Dave Mistich Published

Sen. Manchin on Crude-By-Rail Safety: 'I Want to See Progress'


U.S. Senator Joe Manchin says he’ll speak with other members of Senate Commerce Committee about crude-by-rail safety following last week’s train derailment in Fayette County.

During a conference call with reporters Monday, Manchin said he has “no qualms” about asking the Senate to conduct a full investigation into the incident once he’s spoken to other senators with information on the issue.

Manchin cited a U.S. Department of Transportation study that predicts up to 10 Bakken crude derailments each year given the increase in shipments. He noted nearly 11,000 carloads were shipped in the country in 2009 and increased to nearly 100,000 in just the first quarter of 2013. He said those figures are cause for an increase in concern regarding crude-by-rail safety.

“I don’t think it’s acceptable to say you’re doing everything possible to be safe when I see what I saw what happened in my state,” said Manchin. “So, they can tell me that all they want to but I want to see progress and in which direction and how quickly we’re going to get there.”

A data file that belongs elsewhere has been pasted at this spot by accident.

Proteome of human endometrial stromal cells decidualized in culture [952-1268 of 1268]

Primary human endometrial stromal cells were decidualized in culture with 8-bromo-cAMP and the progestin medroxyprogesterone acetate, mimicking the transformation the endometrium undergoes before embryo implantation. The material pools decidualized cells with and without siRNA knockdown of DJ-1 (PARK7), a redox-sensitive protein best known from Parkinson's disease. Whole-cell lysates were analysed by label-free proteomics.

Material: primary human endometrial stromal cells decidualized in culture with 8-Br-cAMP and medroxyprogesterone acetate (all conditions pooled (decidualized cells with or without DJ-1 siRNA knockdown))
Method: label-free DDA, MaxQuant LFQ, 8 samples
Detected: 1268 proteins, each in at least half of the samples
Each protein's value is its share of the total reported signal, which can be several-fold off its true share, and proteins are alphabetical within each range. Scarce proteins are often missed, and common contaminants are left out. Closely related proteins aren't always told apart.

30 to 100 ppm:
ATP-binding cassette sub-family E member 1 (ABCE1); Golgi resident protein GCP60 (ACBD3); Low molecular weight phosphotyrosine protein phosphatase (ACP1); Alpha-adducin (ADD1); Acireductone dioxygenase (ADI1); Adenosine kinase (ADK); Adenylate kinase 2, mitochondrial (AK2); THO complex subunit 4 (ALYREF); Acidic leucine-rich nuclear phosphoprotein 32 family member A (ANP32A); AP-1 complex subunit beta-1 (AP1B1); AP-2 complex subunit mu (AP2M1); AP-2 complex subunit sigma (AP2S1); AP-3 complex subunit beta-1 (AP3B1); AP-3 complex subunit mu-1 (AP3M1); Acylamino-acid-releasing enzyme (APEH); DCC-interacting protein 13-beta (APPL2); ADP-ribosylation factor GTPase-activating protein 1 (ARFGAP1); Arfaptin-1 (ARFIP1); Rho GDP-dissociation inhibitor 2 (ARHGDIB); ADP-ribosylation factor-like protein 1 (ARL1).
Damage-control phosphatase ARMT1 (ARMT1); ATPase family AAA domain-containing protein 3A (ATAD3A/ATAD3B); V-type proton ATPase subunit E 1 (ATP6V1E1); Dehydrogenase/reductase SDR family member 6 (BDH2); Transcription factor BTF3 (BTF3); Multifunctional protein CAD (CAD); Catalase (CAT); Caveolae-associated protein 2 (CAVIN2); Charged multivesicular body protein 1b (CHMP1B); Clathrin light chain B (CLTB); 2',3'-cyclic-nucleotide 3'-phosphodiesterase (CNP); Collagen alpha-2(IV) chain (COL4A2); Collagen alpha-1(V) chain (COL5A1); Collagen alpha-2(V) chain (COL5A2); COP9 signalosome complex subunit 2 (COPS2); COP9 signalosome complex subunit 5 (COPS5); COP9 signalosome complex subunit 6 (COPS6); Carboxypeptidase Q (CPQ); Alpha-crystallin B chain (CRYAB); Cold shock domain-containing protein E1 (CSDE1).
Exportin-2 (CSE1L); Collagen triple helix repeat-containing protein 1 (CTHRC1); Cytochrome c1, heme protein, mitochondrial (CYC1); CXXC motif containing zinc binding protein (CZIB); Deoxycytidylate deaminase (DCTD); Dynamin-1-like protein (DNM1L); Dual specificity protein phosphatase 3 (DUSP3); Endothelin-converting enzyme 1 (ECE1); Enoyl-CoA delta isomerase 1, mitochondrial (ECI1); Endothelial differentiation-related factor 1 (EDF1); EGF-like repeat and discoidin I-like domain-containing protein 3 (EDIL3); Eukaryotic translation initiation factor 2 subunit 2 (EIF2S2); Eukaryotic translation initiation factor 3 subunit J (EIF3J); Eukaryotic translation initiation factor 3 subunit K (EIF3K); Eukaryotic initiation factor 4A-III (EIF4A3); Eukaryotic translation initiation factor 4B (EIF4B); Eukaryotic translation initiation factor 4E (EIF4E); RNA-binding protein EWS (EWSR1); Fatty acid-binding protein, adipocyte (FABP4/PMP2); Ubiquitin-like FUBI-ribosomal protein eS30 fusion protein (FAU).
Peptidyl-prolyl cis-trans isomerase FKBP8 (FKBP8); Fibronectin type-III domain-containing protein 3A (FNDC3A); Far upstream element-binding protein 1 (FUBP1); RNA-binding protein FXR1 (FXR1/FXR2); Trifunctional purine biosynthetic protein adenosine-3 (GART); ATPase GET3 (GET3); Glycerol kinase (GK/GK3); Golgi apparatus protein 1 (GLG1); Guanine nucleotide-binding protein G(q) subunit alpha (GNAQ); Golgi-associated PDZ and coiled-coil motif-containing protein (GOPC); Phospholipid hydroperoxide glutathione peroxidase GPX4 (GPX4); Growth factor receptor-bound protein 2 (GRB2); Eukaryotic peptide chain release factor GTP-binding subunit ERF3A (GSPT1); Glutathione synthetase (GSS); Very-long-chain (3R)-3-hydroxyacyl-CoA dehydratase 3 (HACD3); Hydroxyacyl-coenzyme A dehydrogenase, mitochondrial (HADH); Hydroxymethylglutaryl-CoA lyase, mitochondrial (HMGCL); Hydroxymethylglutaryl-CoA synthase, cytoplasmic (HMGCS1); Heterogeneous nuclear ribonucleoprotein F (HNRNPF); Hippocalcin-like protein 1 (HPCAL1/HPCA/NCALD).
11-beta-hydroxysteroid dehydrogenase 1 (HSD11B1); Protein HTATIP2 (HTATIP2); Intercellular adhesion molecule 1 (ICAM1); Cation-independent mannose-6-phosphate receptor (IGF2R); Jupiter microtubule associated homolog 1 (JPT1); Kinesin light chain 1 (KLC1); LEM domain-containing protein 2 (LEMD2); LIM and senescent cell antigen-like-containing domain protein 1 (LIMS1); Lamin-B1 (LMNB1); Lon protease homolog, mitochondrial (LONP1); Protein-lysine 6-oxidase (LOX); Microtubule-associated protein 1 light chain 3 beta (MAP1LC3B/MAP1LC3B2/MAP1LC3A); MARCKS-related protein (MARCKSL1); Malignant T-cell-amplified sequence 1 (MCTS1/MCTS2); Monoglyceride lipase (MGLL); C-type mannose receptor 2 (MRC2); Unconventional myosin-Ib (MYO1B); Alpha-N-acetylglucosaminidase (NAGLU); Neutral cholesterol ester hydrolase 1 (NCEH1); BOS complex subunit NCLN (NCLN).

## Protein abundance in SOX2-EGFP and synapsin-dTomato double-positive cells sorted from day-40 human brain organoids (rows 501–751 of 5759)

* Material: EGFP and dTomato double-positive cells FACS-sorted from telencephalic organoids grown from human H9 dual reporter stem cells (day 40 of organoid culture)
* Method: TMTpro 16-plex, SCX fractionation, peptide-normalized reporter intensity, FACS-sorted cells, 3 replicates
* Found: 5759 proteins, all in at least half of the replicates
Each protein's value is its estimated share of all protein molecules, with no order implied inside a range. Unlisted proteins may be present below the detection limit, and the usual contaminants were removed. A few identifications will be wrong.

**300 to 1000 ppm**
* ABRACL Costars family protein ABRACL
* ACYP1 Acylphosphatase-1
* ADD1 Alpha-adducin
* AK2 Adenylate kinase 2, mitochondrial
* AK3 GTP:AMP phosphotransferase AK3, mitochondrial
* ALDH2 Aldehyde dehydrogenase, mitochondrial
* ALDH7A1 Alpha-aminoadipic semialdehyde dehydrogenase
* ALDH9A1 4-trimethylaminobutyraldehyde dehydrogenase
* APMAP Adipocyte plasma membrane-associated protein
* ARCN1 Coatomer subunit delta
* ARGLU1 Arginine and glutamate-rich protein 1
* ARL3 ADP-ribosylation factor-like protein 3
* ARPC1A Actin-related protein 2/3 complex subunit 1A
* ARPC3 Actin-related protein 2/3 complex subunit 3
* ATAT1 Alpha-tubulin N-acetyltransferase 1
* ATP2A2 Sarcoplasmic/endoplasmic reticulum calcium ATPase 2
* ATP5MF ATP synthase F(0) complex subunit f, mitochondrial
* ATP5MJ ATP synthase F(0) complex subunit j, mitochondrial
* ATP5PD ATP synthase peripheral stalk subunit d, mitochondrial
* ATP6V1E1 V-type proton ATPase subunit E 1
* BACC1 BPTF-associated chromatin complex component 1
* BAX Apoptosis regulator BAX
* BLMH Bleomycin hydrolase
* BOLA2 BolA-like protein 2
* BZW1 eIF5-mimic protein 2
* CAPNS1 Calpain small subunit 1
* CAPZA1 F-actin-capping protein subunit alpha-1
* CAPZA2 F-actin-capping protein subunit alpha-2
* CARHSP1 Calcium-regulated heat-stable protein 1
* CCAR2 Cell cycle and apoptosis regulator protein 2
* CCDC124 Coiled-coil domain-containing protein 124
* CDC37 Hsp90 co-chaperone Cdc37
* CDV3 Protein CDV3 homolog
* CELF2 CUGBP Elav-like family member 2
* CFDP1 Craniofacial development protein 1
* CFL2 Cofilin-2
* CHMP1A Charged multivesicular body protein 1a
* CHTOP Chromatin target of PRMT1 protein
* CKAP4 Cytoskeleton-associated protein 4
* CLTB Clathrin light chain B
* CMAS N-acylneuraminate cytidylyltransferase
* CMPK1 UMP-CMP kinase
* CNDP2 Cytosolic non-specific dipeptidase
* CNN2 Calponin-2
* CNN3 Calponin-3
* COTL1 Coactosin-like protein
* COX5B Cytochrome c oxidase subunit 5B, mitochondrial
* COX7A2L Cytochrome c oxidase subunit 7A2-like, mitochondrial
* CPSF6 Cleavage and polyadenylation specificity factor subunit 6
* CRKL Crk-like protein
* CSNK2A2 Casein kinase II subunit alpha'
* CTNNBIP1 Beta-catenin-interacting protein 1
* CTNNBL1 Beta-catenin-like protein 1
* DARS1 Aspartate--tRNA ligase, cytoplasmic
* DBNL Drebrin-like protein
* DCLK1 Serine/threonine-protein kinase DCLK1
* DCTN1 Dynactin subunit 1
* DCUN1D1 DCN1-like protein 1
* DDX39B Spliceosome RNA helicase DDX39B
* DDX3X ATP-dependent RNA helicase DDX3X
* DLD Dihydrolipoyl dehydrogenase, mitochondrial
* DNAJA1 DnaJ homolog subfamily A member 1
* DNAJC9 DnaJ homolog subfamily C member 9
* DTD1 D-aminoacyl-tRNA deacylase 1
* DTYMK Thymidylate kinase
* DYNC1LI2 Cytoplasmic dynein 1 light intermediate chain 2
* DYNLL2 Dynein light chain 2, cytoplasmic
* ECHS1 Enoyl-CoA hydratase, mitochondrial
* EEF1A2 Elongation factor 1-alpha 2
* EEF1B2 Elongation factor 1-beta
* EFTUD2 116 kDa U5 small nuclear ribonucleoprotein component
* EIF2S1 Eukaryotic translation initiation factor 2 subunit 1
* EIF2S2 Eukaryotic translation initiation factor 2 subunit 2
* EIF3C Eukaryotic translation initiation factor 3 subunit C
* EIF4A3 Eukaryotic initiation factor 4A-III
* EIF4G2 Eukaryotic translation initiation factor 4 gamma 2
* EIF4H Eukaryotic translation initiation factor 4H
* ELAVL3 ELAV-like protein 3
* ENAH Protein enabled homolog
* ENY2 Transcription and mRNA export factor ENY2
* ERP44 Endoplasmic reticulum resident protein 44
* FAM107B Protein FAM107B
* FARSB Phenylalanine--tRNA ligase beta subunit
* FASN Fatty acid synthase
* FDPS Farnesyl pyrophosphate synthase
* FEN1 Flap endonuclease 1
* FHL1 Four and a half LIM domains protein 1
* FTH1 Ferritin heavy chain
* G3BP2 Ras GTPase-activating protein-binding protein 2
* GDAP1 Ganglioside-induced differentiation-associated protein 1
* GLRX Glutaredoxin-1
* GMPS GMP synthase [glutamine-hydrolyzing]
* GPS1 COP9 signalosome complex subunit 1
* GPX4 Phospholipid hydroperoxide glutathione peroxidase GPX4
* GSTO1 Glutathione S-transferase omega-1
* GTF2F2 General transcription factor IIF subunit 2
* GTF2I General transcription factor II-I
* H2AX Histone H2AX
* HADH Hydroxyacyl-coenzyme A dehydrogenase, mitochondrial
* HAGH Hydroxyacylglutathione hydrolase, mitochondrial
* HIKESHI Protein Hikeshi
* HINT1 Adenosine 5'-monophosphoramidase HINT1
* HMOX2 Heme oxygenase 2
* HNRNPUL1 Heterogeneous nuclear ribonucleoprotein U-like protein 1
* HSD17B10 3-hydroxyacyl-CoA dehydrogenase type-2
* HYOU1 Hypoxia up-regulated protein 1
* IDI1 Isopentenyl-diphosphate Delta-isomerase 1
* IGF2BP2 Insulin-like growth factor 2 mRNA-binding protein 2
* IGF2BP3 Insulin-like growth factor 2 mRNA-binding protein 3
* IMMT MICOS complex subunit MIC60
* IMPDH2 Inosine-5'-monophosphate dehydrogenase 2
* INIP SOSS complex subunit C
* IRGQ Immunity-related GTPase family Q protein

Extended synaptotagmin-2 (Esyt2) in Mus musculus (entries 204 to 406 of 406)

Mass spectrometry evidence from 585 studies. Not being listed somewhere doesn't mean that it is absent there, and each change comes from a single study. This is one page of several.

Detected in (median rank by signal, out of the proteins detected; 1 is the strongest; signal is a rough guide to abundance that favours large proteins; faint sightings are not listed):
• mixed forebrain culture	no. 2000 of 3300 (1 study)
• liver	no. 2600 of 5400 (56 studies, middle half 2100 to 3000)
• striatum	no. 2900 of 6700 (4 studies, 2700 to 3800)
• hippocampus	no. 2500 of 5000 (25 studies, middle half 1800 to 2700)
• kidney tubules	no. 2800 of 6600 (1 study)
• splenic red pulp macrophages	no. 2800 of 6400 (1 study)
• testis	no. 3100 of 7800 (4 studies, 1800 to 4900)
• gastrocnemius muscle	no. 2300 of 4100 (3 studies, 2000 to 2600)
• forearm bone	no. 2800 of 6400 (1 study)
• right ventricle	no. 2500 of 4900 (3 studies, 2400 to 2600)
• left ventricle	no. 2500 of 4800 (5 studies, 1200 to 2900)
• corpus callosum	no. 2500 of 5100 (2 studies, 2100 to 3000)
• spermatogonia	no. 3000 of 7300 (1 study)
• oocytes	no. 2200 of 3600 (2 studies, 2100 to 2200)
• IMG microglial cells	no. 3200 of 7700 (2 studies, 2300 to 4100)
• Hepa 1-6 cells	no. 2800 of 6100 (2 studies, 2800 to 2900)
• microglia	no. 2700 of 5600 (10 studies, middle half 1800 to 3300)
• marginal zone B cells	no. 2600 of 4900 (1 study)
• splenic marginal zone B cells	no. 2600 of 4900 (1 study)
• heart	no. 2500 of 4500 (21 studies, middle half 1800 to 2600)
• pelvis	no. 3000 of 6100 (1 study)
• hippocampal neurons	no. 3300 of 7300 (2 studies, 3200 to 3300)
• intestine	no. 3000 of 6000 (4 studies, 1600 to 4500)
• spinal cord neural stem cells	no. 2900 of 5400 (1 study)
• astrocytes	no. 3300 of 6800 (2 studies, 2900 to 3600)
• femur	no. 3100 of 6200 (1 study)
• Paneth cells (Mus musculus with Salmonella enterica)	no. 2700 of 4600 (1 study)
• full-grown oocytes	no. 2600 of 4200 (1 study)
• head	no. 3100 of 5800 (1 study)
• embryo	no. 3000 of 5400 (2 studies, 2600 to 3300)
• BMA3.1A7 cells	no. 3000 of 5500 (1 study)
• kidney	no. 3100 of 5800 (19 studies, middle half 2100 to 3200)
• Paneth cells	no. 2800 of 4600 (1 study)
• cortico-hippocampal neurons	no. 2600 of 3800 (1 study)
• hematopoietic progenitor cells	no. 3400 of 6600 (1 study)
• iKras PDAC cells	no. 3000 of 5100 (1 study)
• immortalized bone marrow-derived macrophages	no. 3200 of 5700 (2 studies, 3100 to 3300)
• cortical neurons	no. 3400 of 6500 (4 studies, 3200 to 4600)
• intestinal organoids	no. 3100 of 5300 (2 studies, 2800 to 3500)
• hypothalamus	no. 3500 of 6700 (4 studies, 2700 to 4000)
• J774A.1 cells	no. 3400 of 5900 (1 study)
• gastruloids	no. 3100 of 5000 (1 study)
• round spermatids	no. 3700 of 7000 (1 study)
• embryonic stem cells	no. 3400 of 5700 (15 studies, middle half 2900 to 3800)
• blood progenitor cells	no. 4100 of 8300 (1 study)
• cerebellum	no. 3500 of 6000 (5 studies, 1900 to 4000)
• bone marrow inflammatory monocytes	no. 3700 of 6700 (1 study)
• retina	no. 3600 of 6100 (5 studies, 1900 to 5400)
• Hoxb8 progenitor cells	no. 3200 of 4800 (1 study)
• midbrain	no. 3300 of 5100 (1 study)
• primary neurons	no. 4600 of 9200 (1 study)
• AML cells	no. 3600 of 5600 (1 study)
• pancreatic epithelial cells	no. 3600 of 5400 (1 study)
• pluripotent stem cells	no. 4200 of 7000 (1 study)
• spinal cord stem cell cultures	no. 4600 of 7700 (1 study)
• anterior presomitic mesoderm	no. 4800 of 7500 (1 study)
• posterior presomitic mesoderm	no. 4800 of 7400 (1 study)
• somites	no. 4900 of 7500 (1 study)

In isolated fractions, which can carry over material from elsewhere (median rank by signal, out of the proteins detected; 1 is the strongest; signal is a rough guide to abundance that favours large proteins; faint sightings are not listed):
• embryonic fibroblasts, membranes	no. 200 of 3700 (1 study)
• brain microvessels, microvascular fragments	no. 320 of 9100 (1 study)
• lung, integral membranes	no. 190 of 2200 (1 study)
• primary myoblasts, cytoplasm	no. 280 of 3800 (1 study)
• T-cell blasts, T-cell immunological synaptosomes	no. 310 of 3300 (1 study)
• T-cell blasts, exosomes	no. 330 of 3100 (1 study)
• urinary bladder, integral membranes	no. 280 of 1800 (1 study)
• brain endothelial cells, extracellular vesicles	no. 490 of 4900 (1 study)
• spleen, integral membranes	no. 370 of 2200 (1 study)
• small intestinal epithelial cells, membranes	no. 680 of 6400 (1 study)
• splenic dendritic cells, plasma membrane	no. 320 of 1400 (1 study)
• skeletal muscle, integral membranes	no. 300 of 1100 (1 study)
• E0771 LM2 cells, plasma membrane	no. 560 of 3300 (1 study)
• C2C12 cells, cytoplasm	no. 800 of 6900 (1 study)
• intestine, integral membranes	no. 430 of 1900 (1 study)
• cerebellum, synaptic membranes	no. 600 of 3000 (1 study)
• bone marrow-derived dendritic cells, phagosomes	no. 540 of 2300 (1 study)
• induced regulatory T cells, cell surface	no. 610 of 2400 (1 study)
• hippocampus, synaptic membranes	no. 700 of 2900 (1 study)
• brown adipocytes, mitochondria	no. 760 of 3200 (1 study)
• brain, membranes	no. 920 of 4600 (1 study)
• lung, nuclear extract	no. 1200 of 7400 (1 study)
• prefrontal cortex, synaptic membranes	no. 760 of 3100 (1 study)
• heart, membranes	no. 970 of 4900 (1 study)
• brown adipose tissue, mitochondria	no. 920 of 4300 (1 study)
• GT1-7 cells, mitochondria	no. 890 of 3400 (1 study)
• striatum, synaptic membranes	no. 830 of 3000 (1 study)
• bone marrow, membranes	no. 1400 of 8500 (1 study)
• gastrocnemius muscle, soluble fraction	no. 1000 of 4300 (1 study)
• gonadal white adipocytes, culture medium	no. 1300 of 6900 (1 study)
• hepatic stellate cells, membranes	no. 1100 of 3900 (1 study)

Manchin also said he sees both sides as to whether oil shipment data should be publicly released by the state Department of Homeland Security and Emergency Management.

The U.S. Department of Transportation requires rail companies to file this information with state emergency officials.

Manchin said he sees the potential for terrorist organizations to use this data but also understands why homeowners who live near these shipments might also find them useful.

“I believe that people that should know do know and all the people that have been trained should be trained properly to handle whatever HAZMAT material we’re moving through our state. They should have all access to this,” said Manchin.

“That’s going to be a policy decision that governor and the legislature is going to have to make in Charleston. I can understand the logic both ways,” he added.

Some states have made this information public, although West Virginia officials have repeatedly declined to do so.

The Federal Railroad Administration has said the oil shipment data is neither security sensitive nor proprietary. That agency is leading the investigation into last Monday’s derailment.